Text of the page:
I am tying to say that I am Cc-ing my supervisor to keep her updated on an application process. I am sending this email internally but to different department.

Does following sentence convey meaning?

Cc'ed my supervisor to keep her in the loop.

  • Personally, I put: "cc: Mary Watson", where Mary Watson is the name of my supervisor, and avoid turning "cc" into a verb with past tense.
    – gotube
    Dec 20, 2021 at 6:35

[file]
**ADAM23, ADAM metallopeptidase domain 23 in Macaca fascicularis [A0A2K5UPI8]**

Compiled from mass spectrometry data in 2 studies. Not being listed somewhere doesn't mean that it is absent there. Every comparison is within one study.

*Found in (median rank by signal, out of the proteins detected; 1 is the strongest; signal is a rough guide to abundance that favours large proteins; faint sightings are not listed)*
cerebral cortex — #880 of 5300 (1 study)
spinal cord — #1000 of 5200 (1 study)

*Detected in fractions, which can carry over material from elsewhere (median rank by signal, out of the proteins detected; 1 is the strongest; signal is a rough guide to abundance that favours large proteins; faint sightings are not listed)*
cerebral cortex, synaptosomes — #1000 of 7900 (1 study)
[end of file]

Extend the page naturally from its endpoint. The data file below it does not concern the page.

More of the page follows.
• Personally I rely on the fact that my work e-mail app (Microsoft Outlook) shows if anyone has received a copy of an email using the CC feature, by listing them under the To: line at the top of each email received. The recipient of the email can see all of the CC recipients and deduce the reason for their inclusion. Dec 20, 2021 at 10:13
  • @MichaelWokeHarvey, that is true! But I wanted to be more explicit about it as I have seen some emails circling around with a short sentence indicating why X is in this email.
    – Rick
    Dec 20, 2021 at 19:41

1 Answer 1


Yes. Personally, I prefer "cc'd" over "cc'ed", but dictionary.com says both forms are acceptable.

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